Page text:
Explore Plants

Share

Ask Mr. Smarty Plants

Ask Mr. Smarty Plants is a free service provided by the staff and volunteers at the Lady Bird Johnson Wildflower Center.

Search Smarty Plants
    
 

Can't find the answer in our existing FAQs, submit a question to Mr. Smarty Plants.
Need help with plant identification, visit the plant identification page.

rate this answer
Not Yet Rated

Tuesday - March 17, 2009

From: Wichita, KS
Region: Midwest
Topic: Shade Tolerant, Herbs/Forbs, Shrubs
Title: Plants for northern exposure in Wichita, KS
Answered by: Barbara Medford

QUESTION:

What are good plants for the north side of the house with acidic soil in Zone 6, Wichita, KS?

ANSWER:

The north side of a structure is often considered to be subject to more shade, although you didn't specify that. Since you also didn't specify if you were interested in shrubs or herbaceous flowering plants, we will find a selection that will do well in part shade (2 to 6 hours or of sun a day) or shade (less thans 2 hours of sun a day). We will go to Recommended Species, click on Kansas on the map, and select first for "herb" (herbaceous flowering plants) under Habit, shade or part shade under Light Requirement, and then "shrub" with the same light requirements. You can repeat this process, putting in different light requirements as well as soil moisture, or searching for vines, ferns or grasses. When you follow a plant link to the page on the individual plant, you can check for soil type (as we will), propagation and links to other sources in information on the plant.

The Lady Bird Johnson Wildflower Center recommends only plants native to North America and to the areas in which the plant grows naturally. Plants grown in their native area will require less fertilizer, water or maintenance to flourish.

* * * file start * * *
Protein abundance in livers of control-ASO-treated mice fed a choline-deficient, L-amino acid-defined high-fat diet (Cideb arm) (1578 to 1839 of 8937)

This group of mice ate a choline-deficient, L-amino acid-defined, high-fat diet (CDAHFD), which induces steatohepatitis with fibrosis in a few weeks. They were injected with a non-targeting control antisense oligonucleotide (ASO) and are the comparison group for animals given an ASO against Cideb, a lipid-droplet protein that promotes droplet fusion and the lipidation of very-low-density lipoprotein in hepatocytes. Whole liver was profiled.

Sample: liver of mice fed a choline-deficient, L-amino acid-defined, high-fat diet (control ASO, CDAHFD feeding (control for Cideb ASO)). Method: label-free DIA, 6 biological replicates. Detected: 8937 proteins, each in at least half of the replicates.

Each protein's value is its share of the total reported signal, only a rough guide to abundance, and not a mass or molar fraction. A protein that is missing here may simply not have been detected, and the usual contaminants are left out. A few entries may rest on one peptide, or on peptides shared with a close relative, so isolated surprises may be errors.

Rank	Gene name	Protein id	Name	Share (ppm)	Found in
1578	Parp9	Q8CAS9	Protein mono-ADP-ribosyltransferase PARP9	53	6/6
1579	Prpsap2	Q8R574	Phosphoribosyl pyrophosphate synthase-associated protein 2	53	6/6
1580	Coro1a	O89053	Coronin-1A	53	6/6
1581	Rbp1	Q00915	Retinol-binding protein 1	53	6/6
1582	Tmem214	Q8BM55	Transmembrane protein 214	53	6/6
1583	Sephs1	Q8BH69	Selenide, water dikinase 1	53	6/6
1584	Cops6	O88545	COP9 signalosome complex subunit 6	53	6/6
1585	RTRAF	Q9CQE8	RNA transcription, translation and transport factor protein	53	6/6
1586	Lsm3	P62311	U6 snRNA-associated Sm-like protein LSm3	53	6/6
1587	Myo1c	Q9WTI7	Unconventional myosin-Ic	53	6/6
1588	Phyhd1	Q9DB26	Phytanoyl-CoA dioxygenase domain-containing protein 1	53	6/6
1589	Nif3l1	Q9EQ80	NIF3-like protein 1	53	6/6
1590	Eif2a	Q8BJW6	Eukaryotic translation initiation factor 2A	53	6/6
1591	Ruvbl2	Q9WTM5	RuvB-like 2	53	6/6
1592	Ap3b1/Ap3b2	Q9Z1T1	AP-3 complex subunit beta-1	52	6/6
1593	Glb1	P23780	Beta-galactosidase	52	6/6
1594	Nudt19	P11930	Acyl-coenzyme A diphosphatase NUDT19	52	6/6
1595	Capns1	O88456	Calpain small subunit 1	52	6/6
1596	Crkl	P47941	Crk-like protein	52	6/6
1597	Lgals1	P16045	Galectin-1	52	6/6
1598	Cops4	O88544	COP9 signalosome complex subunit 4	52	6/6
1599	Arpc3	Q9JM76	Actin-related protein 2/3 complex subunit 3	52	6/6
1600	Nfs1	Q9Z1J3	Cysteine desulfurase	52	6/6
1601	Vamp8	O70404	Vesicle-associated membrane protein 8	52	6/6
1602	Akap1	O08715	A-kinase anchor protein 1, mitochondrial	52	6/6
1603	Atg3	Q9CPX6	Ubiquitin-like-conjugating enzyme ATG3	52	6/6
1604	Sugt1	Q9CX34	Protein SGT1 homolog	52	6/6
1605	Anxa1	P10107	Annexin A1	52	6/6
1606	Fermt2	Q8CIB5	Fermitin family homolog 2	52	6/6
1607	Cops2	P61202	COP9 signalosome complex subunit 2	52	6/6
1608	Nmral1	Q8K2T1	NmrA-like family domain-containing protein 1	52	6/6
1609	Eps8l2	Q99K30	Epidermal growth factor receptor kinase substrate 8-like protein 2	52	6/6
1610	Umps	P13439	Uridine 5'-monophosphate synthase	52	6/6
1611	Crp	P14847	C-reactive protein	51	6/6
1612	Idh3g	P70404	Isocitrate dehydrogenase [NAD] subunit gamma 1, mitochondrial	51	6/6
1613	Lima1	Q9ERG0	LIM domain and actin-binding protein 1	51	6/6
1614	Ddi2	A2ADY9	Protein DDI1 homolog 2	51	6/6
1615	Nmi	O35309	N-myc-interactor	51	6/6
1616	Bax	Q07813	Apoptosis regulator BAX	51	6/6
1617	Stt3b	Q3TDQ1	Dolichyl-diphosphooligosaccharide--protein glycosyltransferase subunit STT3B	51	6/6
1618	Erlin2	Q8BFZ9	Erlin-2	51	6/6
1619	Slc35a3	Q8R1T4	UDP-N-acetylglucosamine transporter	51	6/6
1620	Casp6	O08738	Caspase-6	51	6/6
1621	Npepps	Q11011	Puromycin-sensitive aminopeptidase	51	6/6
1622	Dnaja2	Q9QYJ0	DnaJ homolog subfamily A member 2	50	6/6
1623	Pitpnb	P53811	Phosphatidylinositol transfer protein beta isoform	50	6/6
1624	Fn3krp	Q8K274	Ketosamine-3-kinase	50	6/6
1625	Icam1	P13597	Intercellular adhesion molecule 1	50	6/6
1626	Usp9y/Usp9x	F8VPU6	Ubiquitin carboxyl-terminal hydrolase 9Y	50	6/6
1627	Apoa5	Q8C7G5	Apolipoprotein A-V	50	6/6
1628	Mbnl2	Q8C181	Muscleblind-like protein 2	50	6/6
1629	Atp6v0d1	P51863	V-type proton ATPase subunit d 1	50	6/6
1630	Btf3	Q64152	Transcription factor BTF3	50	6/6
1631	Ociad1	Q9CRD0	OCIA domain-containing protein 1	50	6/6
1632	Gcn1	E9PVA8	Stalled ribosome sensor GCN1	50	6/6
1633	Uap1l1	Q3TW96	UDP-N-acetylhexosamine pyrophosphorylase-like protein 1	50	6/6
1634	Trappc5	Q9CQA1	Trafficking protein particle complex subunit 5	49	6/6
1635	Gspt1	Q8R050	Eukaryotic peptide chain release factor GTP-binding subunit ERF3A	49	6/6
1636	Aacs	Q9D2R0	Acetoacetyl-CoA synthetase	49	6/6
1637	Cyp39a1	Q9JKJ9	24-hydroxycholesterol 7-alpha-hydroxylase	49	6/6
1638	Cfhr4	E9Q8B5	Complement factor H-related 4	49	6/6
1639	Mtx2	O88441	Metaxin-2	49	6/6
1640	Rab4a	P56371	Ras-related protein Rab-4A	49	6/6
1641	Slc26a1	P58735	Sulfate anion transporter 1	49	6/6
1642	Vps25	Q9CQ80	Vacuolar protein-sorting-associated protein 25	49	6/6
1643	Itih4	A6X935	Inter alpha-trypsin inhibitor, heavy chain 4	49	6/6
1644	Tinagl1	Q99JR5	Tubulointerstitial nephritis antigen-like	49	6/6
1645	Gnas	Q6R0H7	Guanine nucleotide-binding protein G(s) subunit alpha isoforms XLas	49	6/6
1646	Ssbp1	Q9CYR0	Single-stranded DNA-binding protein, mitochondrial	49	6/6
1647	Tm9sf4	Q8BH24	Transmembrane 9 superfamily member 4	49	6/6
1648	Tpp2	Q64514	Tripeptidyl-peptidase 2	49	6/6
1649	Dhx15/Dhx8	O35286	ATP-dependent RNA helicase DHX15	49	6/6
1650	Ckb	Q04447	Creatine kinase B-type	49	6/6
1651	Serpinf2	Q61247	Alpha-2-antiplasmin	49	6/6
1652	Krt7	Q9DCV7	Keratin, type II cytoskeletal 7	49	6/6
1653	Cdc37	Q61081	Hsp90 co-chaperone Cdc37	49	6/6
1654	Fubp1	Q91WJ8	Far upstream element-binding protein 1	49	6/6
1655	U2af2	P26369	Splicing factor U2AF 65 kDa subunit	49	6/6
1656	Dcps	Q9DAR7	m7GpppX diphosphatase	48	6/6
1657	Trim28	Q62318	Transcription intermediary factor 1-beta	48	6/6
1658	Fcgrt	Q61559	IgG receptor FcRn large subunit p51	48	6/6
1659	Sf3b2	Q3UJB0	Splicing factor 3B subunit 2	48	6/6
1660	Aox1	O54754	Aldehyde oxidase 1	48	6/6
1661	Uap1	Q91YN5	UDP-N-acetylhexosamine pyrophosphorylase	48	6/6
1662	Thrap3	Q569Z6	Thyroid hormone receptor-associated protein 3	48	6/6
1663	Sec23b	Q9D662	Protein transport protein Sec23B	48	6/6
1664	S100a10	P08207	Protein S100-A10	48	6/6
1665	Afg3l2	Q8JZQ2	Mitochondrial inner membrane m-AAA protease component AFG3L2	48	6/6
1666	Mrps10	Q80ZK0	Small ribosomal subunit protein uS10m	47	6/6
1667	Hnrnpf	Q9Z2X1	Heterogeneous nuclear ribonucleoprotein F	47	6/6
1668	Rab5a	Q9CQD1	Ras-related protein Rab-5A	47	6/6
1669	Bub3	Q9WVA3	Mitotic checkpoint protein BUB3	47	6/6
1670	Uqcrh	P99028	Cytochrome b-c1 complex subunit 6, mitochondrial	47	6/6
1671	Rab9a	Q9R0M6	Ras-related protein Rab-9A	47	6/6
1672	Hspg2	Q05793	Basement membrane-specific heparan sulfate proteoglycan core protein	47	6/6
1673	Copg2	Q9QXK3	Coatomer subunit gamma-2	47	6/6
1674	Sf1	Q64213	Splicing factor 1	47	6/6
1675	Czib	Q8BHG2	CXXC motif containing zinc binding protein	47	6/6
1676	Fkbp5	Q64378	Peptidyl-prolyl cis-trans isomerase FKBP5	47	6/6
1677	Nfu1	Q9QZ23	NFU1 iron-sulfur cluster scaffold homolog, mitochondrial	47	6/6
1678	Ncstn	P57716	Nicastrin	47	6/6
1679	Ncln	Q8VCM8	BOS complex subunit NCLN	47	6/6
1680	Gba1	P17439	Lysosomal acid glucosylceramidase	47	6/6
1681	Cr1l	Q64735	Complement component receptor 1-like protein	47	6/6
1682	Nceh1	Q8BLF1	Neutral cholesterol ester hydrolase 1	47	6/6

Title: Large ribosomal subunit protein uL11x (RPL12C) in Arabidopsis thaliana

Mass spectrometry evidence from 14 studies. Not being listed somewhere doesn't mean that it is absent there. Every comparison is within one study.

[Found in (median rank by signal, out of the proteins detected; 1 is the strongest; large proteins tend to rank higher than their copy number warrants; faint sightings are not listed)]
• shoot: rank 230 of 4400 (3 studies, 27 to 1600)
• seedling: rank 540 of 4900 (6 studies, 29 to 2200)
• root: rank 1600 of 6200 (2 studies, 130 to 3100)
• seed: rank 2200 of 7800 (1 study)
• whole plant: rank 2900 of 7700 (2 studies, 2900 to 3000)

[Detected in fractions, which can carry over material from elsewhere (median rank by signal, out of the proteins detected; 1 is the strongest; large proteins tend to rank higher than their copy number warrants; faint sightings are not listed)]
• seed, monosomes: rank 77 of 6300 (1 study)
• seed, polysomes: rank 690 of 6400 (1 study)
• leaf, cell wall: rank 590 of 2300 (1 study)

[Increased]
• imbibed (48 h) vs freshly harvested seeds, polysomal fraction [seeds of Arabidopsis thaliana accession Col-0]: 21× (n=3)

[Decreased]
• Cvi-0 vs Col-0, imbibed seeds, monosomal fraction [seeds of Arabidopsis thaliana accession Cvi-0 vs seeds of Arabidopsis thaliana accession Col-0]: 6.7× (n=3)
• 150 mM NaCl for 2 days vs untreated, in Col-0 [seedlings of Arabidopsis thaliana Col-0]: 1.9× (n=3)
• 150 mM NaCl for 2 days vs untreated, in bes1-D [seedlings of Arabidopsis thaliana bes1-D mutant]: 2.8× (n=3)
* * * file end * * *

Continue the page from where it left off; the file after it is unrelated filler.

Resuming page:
HERBS

Asclepias tuberosa (butterfly milkweed)

Campanulastrum americanum (American bellflower)

Coreopsis palmata (stiff tickseed)

Echinacea angustifolia (blacksamson echinacea)

Lobelia cardinalis (cardinalflower)

Lobelia siphilitica (great blue lobelia)

Ratibida pinnata (pinnate prairie coneflower)

Viola sororia (common blue violet)

SHRUBS

Amelanchier arborea (common serviceberry)

Cephalanthus occidentalis (common buttonbush)

Amorpha fruticosa (desert false indigo)

Symphoricarpos orbiculatus (coralberry)

 

 

 

More Herbs/Forbs Questions

Gaura drying out in Plano TX
May 13, 2012 - My gaura plant of 3 years suddenly seems to be drying out and no longer green or blooming?
view the full question and answer

Texas native plants for cemetery site
February 09, 2005 - I am trying to landscape my mothers gravesite located in far East Texas (just outside of Nacogdoches) and I am looking for some evergreen bushes or any other decorative plants for that area. I am thi...
view the full question and answer

Erosion Control for a NC Clay Slope
June 06, 2013 - Hi, We have a large slope on the road edge of our property that has been gradually eroding with spring rains (NC red clay). We would really like to plant something for erosion control but the bank is...
view the full question and answer

Damage to ruellia in Monroe LA
October 26, 2009 - I have hundreds of Ruellia Brittoniana. Dwarf Katie White, Katie Blue and Katie Pink. I am finding holes in some of the leaves, Some just have notches chewed out of them. Some of the leaves have...
view the full question and answer

Spotted spurge in Dublin GA
June 05, 2011 - I noticed that you did not have a "Spotted Spurge", or "Chamaesyce maculata" listed. My Aunt asked me for help identifying it, until she remembered what it was.
view the full question and answer

Smarty Plants's Facebook profile Support the Wildflower Center by Donating Online or Becoming a Member today.

Mr. Smarty Plants wants you to be his Facebook friend. Click the Facebook icon to add yourself to Mr. Smarty Plants list of friends.